Nowadays I see bands being labeled all kinds of weird genres/subgenres that I’d never thought would be a thing. Sometimes they are apt descriptors, and other times they give zero indication. Some are bizarre, yet given the context of the music itself, these labels can somehow make perfect sense; take the hardcore subgenre ‘crust’ into consideration. ‘Crust’ itself doesn’t actually describe anything about the music whatsoever, but once you hear the music itself, its use is perfectly justifiable. Speaking of crust, you’re gonna hear plenty of that on the new Pyrithe album Monuments To Impermanence, just dialed up to eleven and then some.
Pyrithe are an ambitious trio right out of Pittsburgh, and they’re here to bring chaos not only to your ears but also your 2022 AOTY lists with their debut LP Monuments To Impermanence. The trio goes for a similar kind of aesthetic overall to that of The Ocean, but with even more massive paleolithic riffs and an unhealthy amount of discordance à la Ulcerate that could fossilize you in an instant instead of slowly over a long period of time. Take that prog/post-metal recipe that The Ocean are highly regarded for and very generously lather the music in all the filth and muck to create the murkiest concoction you could ever imagine. If biochemical warfare was ever personified through music, this would be it. All that said, Monuments To Impermanence is one of the nastiest records I’ve heard over the past few years.
Regarding Pyrithe, I’ve seen them categorized as ‘experimental sludge’, and despite being familiar with sludge metal, I am still left in the dark as to what to expect from this group. Turns out my prediction was not at all what I thought it’d be, as what Pyrithe bring to the table is some hazardous byproduct waste seeping into the water runoff from some massive factory, ultimately creating this ‘experimental sludge’ that eats away at any and all forms of life; that is Monuments To Impermanence. Not even inorganic structures are safe from this highly caustic slurry, as it’ll rapidly erode everything it touches.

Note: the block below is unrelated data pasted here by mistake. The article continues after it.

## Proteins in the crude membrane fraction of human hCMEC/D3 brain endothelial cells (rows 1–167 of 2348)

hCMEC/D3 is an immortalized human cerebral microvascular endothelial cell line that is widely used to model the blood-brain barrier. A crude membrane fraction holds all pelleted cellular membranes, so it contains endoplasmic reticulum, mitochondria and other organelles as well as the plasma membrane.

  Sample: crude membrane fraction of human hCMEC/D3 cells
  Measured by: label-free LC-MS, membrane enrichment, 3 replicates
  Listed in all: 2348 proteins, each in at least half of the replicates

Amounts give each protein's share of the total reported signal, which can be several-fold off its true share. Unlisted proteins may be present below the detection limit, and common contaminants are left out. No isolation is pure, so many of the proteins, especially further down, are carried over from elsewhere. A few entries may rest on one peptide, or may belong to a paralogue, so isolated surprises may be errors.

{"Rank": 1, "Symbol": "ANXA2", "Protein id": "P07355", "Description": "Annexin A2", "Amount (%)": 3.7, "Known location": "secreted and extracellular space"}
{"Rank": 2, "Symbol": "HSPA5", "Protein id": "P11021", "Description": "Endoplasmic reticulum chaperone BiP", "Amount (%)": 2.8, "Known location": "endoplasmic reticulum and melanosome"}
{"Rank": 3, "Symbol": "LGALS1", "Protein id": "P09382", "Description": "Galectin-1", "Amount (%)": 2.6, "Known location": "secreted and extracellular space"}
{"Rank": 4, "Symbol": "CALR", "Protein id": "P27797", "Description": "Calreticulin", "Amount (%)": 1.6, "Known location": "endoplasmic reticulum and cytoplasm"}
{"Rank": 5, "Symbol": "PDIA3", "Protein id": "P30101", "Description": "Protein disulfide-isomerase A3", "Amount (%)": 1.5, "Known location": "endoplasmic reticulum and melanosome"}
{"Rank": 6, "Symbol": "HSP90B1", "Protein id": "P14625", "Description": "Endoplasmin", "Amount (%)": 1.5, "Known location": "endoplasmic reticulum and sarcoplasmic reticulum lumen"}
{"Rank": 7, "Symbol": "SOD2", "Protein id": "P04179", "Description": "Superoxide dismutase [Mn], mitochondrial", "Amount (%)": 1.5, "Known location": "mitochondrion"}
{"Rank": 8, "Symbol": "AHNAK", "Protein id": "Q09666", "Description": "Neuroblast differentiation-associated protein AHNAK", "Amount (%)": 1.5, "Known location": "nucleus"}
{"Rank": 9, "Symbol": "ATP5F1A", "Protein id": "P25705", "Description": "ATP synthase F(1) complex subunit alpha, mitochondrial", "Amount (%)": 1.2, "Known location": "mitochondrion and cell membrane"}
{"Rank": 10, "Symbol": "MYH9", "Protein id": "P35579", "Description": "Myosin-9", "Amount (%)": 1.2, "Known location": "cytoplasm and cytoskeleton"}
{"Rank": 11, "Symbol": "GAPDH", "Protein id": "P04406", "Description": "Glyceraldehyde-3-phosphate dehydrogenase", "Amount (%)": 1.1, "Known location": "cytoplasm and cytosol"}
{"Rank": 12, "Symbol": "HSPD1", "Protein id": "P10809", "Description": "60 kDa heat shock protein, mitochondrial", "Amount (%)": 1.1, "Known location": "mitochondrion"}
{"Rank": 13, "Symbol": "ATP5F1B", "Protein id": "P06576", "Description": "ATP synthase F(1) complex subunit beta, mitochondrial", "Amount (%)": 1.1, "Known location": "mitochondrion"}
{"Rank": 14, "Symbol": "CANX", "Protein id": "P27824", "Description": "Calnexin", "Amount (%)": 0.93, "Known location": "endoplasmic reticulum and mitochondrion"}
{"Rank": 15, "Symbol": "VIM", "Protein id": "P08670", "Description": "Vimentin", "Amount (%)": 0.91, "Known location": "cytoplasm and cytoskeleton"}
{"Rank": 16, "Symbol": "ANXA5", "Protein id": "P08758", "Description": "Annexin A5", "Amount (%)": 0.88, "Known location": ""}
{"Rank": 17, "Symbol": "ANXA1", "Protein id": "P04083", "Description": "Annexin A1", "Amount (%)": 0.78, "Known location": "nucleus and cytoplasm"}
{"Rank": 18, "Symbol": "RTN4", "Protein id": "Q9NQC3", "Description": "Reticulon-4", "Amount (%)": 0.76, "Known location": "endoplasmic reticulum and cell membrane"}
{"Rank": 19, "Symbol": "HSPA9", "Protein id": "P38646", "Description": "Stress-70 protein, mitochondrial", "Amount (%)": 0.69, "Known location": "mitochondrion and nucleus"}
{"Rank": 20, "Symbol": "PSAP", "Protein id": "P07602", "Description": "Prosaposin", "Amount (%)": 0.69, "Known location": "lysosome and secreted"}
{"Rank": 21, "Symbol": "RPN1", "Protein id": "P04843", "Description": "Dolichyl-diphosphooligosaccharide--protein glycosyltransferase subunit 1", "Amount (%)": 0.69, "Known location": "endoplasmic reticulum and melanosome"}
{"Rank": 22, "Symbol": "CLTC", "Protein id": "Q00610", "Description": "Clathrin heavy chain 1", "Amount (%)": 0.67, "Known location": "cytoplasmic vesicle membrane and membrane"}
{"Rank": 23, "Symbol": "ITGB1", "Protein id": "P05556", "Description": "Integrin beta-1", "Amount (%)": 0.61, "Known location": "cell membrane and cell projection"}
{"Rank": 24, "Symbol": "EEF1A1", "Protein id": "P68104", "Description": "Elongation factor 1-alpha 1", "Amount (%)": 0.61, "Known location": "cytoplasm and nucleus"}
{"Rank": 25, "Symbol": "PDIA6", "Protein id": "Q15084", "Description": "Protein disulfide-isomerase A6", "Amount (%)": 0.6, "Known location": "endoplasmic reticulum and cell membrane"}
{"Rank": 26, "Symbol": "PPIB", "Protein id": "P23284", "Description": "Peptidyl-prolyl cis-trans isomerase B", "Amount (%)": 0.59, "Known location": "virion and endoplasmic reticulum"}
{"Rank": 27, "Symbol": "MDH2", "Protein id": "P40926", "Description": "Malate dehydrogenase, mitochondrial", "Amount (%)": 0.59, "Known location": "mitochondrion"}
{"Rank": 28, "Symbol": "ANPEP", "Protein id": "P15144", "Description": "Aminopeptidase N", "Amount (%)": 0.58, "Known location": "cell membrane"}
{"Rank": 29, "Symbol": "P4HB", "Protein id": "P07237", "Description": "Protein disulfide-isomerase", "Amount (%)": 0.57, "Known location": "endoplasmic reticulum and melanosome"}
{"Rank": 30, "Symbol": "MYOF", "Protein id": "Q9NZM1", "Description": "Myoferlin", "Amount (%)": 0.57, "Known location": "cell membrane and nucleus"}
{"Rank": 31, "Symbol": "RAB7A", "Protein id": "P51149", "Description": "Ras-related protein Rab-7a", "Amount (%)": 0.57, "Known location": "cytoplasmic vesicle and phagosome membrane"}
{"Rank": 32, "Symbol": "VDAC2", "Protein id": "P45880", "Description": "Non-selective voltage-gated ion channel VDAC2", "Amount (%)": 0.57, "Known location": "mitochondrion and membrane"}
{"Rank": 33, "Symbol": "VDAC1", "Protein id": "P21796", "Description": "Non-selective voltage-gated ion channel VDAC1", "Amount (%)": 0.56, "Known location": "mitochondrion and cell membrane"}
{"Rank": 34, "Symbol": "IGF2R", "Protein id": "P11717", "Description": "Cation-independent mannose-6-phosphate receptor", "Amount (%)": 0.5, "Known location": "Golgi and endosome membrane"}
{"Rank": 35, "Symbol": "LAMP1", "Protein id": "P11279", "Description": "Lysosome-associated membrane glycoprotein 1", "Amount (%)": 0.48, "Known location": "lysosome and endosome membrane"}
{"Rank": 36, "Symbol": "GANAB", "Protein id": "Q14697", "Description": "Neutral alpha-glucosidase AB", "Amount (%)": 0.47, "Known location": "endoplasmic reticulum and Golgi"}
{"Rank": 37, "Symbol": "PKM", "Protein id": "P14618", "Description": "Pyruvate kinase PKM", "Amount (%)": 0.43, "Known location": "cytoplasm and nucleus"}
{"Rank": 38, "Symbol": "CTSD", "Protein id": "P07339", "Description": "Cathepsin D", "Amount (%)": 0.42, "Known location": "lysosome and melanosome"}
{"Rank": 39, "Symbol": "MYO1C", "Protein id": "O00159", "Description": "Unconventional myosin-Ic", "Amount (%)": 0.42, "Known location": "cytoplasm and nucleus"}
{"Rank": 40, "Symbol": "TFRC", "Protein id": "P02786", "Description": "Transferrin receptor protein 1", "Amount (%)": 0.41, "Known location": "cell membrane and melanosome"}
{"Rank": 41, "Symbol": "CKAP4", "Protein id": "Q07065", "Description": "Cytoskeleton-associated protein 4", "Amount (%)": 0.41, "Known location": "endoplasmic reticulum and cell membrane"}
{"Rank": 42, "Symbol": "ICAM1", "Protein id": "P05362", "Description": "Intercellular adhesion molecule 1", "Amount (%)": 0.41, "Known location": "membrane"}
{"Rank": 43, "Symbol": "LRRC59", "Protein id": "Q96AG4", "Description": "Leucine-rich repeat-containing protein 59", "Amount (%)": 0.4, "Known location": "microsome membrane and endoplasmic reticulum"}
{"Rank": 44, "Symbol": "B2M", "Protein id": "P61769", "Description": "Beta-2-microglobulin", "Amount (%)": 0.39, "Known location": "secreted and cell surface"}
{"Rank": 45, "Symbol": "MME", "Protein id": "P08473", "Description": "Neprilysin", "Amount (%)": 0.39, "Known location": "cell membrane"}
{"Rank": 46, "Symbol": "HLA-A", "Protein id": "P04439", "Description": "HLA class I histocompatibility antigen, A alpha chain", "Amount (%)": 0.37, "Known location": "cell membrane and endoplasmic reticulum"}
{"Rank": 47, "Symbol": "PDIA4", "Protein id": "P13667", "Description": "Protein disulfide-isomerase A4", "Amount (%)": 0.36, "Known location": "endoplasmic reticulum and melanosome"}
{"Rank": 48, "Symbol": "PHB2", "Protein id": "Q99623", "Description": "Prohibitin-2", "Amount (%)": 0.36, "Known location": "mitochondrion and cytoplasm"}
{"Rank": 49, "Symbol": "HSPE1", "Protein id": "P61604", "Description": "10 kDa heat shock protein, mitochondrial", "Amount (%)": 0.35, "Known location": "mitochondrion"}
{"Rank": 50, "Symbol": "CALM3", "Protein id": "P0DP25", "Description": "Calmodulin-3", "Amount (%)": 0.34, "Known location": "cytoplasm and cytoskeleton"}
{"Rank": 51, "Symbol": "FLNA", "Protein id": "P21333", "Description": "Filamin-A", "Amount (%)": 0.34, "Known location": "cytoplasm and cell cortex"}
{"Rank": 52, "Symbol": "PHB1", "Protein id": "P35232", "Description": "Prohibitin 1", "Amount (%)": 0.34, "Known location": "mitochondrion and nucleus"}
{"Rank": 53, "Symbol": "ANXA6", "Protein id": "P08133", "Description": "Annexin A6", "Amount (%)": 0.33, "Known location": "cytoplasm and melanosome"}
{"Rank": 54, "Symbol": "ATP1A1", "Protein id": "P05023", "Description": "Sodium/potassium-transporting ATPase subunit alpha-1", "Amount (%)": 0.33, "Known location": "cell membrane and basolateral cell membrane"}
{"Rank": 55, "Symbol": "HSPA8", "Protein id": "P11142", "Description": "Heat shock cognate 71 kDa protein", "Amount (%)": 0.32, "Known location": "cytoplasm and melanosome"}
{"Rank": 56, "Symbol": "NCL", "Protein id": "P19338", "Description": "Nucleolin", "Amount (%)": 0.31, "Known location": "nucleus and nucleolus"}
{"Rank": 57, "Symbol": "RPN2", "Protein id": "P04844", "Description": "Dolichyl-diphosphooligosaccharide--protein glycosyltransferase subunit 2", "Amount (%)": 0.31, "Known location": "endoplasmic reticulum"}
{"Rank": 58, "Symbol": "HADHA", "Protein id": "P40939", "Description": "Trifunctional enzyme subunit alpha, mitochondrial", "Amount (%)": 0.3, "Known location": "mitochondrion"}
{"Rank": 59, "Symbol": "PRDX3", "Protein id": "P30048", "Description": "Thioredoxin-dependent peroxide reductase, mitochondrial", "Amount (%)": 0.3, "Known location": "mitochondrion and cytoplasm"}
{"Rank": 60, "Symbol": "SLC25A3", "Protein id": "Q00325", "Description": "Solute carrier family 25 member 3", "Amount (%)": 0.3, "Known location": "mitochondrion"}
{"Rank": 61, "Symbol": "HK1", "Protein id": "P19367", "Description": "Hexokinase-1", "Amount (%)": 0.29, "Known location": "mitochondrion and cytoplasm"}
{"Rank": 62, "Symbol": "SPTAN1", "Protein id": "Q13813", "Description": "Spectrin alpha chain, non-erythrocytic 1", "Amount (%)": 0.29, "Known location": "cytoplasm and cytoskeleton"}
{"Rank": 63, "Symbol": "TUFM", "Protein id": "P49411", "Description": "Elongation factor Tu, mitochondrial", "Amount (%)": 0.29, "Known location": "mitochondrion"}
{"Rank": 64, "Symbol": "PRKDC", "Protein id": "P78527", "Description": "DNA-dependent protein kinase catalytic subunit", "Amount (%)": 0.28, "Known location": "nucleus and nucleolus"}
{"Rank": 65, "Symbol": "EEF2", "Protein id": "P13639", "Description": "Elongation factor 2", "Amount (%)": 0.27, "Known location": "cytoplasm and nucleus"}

Starting out with “Asurviance”, Monuments To Impermanence makes you feel as if you’re strapped down to something heavy directly behind the roaring engine exhaust of a military-grade jet. From the moment your finger hits that play button, the weight of a thousand worlds pushes against you with no reprieve. It is as disorienting as it possibly can be, and I love how abrasive this opening track is, as it sets the stage for the unmatched chaos that is yet to come. I can see how a track like “Asurviance” would dissuade many people from continuing on with the rest of the record, but Pyrithe know how to separate the wheat from the chaff.
As you progress through the record, you’ll find numerous moments in which you’ll feel like you’re exploring the beauties (or horrors) of the ocean, slowly sinking deeper and deeper until you come to rest at the bottom. It is both tranquil and incredibly eerie and unsettling, especially with how Pyrithe create these asphyxiating atmospheres in the vein of Ulcerate, especially noticeable on “In Praise of the Enochian Trickst”, “Heaving Roots II”, and also the closing “Ekphrastik” suite. The former of these tracks features a swirling synth line that instills a looming sense of fear; fear from the realization that any struggle of mine is futile. There is no escape. The further down you sink in this ocean of gnarly riffs and dizzying percussive flourishes, the more you find all these various sea creatures and bottom feeders attaching onto you as some sort of host. And once you’ve finally made it all the way through Monuments To Impermanence, what is left of your body will resemble exactly what is depicted in the album artwork: an unrecognizable, decomposed mass.
Lead single “Glioblastoma” closes with an instrumental flurry that possesses so much wrath and power that it could move mountains. Despite having moments like this in spades throughout Monuments To Impermanence, you still are met with so many mellower passages that give these immensely dynamic tracks much needed moments of respite. “In Praise of the Enochian Trickst”, “Heaving Roots II”, and “Ekphrastik II – Gifts of Imperman” make time to allow the listener to catch their breath and come to peace with their inevitable demise in these gorgeously haunting soundscapes. Instrumentally, the drummer steals the show for me with bewildering, caustic cymbal work that melts my mind on nearly every track. It is the icing on the cake when it comes to crafting the soundtrack to my bittersweet embrace with death.
Monuments To Impermanence is absolute putridity in musical form, not for the feint of heart with constantly evolving compositions taking you from one sonic hellscape to the next. It does take a few listens for everything to click when it comes to this bands vastly dense sound, as it is very much a ‘you get out what you put in’ kind of record. But I can assure you the effort is well worth it. Once this happens, only then will you recognize and acknowledge the musical genius necessary to birth something as creatively vile as Monuments To Impermanence. I implore you to take the one-way deep dive into this abyssal journey.